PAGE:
On October 22nd, the UCLA Undergraduate Students Association Council voted to defeat a resolution that threatened the ability for students to pursue divestment from companies tied to the Israeli occupation. The resolution, entitled “A Resolution In Support of Positive Steps Towards an Israeli-Palestinian Peace" framed divestment as a source of tension on campus, while also calling for "positive investment" in a basket of companies loosely affiliated with both Israelis and Palestinians. . During the effort to defeat this bill, we received solidarity statements from around the world, explaining the futility of the bill's "positive investment" clauses and the importance of divestment as a non-violent response to the occupation. For more, please see our press release. Here is a statement sent by Sam Bahour that addresses "positive investment."
By Rahim Kurwa
The University of California recently commissioned a report on the campus climate that accuses students and faculty who are critical of Israel of contributing to a negative environment for Jewish students. Under the false assumption that criticism of Israeli state policies constitutes hate speech against Jewish students, the report recommends wide forms of censorship to limit criticism of Israel. These include banning speakers from campus to enforcing “balance” at political events to prohibiting “hate speech” that is allegedly anti-Semitic under a controversial definition of that word.
Some Jewish students excluded from the report have blasted the assumption that criticism of Israel is anti-Semitic. The report has been widely criticized in themedia and by Palestinian rights advocates, Jewish groups, and free speech supporters. But relatively little attention has been paid to the role of the UC Administration in contributing to a climate of fear, censorship, and intimidation for those speaking out against human rights violations in Israel/Palestine.
The infographic below documents some of the worst examples of the administration intimidating and censoring students and faculty who speak in support of Palestinian rights during the past three years. These incidents give much needed context to the recently released report, which calls for restrictions on speech so severe that even its authors acknowledge may “result in legal challenges.”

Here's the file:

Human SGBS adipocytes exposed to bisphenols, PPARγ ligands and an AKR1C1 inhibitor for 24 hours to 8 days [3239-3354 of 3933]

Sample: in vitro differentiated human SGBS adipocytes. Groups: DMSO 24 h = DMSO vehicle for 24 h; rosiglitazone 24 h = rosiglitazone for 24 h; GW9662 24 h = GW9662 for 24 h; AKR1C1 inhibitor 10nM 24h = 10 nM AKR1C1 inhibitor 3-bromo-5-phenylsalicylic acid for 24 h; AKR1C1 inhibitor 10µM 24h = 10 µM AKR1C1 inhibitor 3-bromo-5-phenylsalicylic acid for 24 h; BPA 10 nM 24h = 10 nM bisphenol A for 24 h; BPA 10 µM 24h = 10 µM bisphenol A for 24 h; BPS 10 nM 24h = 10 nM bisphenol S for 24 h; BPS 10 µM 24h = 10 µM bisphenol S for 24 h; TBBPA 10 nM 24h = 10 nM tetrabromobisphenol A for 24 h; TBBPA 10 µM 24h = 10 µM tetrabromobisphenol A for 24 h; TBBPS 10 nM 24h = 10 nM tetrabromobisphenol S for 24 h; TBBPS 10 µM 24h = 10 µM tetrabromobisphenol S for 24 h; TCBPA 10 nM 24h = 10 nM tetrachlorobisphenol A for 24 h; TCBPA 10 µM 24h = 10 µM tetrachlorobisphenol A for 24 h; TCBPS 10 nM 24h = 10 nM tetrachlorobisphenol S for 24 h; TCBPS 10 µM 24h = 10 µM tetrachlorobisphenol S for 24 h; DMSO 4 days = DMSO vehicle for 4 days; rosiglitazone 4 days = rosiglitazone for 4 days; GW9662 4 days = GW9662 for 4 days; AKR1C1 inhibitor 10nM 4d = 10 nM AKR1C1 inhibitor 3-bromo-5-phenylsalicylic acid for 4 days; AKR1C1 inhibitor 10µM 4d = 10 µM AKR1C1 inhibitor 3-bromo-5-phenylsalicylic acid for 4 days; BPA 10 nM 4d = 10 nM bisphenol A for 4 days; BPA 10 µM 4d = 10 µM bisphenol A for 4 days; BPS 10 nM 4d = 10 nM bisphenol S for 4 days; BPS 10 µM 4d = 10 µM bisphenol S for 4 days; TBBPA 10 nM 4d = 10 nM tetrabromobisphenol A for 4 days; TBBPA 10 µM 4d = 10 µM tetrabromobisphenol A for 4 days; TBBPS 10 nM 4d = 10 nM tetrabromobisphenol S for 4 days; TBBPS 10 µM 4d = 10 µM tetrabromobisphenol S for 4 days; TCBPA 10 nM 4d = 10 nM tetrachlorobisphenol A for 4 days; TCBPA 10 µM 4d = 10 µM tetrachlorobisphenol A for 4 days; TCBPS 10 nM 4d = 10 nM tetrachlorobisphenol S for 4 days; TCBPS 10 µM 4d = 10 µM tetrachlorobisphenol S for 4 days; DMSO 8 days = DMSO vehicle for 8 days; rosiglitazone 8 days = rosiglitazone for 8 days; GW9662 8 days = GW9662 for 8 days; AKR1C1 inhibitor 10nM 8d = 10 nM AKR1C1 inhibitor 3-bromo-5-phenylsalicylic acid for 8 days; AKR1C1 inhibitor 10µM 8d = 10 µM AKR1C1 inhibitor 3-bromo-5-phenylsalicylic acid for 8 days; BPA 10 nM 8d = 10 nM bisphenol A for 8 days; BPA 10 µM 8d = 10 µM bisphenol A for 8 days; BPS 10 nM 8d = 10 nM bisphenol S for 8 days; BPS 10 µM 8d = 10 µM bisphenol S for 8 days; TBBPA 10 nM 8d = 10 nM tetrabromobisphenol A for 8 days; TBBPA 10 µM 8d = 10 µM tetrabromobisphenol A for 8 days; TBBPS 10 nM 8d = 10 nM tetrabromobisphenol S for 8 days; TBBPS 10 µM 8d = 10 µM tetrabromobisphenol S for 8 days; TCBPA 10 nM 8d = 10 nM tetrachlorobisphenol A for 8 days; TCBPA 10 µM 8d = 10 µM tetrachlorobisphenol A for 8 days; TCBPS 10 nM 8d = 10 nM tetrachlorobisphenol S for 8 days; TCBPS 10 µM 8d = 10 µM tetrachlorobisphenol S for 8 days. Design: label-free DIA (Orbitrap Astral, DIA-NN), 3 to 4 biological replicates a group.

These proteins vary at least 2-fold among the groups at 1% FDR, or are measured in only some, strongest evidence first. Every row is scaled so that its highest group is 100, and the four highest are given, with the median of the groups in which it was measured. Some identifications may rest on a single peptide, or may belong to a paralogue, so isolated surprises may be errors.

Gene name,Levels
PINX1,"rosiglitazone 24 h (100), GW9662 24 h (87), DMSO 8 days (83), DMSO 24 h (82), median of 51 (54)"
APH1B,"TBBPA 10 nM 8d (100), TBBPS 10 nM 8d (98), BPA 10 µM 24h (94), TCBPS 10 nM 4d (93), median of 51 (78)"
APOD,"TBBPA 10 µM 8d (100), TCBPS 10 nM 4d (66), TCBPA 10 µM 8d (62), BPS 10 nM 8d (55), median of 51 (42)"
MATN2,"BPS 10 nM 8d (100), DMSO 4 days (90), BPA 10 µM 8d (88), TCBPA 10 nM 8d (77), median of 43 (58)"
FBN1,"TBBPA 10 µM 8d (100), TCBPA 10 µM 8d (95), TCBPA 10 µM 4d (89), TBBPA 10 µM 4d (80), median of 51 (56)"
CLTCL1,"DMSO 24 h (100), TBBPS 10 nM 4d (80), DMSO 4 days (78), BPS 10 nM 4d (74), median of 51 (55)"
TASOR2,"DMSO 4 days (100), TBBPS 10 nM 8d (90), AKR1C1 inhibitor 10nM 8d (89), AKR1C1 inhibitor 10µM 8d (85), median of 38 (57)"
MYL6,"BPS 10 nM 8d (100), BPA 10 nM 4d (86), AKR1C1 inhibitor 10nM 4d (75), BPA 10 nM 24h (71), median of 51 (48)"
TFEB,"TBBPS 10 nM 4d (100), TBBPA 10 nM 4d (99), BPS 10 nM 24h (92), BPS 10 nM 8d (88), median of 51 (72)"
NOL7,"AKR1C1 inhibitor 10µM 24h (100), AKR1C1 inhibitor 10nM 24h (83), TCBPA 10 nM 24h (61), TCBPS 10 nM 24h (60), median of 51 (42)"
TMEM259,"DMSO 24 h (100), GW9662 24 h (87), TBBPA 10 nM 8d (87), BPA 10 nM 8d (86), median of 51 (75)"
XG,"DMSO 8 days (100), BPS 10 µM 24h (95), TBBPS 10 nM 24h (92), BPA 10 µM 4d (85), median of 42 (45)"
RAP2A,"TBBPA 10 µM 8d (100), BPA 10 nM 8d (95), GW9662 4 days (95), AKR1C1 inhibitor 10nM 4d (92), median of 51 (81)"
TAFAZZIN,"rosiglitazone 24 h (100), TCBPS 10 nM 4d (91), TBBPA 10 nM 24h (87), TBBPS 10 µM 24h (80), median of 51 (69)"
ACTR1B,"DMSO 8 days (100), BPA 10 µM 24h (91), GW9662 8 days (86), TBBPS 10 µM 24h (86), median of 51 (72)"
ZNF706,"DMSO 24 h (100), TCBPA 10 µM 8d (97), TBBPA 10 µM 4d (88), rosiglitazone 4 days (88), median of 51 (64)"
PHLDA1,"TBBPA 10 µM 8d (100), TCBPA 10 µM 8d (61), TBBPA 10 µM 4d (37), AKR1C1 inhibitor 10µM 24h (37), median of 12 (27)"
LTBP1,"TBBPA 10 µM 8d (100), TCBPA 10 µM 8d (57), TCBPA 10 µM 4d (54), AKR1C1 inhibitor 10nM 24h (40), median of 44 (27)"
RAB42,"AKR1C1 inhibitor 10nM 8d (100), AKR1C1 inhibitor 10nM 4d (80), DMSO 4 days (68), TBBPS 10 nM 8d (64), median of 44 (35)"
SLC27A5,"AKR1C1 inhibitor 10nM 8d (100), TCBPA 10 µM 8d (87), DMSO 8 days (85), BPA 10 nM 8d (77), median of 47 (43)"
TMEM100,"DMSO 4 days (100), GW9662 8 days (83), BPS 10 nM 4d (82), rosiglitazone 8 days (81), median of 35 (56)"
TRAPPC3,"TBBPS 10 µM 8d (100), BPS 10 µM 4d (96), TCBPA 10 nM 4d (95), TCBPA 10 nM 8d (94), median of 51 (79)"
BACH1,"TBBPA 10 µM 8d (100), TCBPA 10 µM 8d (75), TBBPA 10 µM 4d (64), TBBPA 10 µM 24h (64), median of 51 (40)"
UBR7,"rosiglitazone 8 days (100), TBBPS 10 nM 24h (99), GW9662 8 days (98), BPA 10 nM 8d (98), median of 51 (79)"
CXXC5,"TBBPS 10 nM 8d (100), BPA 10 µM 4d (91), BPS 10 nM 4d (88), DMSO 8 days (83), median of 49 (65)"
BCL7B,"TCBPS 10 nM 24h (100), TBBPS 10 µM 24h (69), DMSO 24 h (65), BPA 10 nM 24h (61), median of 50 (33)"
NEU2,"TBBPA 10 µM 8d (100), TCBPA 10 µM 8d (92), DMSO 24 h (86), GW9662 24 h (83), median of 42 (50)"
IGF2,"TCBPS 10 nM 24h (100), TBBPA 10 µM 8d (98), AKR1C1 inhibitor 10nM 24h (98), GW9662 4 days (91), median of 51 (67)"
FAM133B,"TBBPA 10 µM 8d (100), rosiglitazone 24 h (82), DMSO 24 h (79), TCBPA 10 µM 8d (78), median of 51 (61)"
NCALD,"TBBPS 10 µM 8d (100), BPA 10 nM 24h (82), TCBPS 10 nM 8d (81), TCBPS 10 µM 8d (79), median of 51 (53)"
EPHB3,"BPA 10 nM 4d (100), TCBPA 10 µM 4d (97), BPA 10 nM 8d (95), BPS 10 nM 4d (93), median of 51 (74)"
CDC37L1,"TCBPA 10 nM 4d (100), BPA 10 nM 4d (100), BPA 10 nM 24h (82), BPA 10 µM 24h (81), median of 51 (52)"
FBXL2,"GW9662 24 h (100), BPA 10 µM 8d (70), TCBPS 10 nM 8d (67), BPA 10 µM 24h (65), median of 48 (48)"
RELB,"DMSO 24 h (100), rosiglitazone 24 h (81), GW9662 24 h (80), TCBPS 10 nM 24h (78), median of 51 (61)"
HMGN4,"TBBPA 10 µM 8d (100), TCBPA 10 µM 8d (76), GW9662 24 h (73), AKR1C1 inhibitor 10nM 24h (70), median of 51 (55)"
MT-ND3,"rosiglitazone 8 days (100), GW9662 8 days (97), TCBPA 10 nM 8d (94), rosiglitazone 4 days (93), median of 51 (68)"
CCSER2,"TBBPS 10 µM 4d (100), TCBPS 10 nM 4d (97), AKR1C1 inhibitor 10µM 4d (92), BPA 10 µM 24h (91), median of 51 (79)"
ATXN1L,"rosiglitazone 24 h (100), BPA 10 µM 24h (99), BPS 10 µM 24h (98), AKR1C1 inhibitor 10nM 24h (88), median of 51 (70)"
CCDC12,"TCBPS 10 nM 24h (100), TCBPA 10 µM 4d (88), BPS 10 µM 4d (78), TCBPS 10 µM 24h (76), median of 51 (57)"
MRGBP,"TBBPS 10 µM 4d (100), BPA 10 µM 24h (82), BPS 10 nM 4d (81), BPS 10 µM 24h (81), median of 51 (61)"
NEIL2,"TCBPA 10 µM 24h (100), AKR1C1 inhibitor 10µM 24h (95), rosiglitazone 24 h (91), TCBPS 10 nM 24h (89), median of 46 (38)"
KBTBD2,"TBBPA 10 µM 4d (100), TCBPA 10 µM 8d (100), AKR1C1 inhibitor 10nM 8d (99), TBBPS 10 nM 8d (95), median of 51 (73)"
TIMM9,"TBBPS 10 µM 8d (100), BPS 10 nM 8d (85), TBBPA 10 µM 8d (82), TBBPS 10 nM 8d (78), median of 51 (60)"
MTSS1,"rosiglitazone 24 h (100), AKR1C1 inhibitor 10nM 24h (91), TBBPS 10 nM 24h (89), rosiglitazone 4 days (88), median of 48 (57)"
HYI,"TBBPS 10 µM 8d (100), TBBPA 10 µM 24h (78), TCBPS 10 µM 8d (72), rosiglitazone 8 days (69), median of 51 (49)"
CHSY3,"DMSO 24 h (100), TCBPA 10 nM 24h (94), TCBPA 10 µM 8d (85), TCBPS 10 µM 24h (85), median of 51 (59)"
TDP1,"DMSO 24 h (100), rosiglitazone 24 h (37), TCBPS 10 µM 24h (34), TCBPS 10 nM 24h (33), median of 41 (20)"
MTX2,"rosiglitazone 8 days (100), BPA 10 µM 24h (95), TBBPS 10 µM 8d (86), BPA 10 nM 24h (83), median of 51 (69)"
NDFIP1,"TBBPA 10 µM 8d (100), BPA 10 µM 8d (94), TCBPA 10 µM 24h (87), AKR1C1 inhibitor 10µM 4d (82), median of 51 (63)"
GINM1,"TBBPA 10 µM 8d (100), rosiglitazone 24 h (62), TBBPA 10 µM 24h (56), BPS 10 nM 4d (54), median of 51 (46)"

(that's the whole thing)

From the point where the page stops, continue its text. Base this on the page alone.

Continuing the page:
(Click on the image below to view it larger)
Published on Mondoweiss:
By Suleiman Hodali
The UC Students Association should be commended for courageously standing in opposition to HR 35, the recently passed California Assembly bill that equates legitimate criticism of Israel with anti-Semitism and seeks to censor free speech and political activism across California’s public universities.
It should go without saying that all forms of racism and bigotry, including anti-Semitism, should be vigorously opposed by all members of the University. But one glance at the language of the bill reveals that HR 35 is less concerned with combating bigotry than it is with claiming that criticism of Israeli state policy is anti-Semitic, a position that is strongly opposed by many prominent Jewish groups on both sides of the political spectrum.
HR 35 is an attempt to silence and intimidate the growing student movement for Palestinian equal rights and, more specifically, to stifle the growing Boycott, Divestment, and Sanctions campaign against Israel for its continued violations of human rights and international law.
While HR 35 bypasses decades of academic and legal scholarship in order to stifle criticism of Israel at the University (a space whose most intrinsic function is to allow for the free exchange of ideas), groups like Students for Justice in Palestine base their positions on equal rights and international law. We believe that HR 35 is a reaction to the growing public consensus that Israel’s behavior towards the Palestinians is wrong.
The brutal military occupation in the West Bank and Gaza Strip, the systematic discrimination against Palestinians inside Israel’s own borders and the denial of the right to return for civilians who endured ethnic cleansing in 1948 are objectionable behaviors that increasing numbers of students are standing up against on campuses across the United States.
The effort to stifle criticism of Israel on campuses has already resulted in attacks on the academic freedom of professors at UCLA and other campuses.
And now, as groups like Students for Justice in Palestine and the National MEChA have endorsed calls for boycott, divestment and sanctions, defenders of Israeli apartheid have become so desperate as to support criminalizing free speech.
The UCSA was quick to respond to this, expressing their “strong opposition to HR 35 and expressing the UCSA’s opposition to all racism, whether it be the racism of campus and global anti-Semitism or the racism of Israel’s human rights violations, neither of which our campuses should tolerate, support, or profit from.”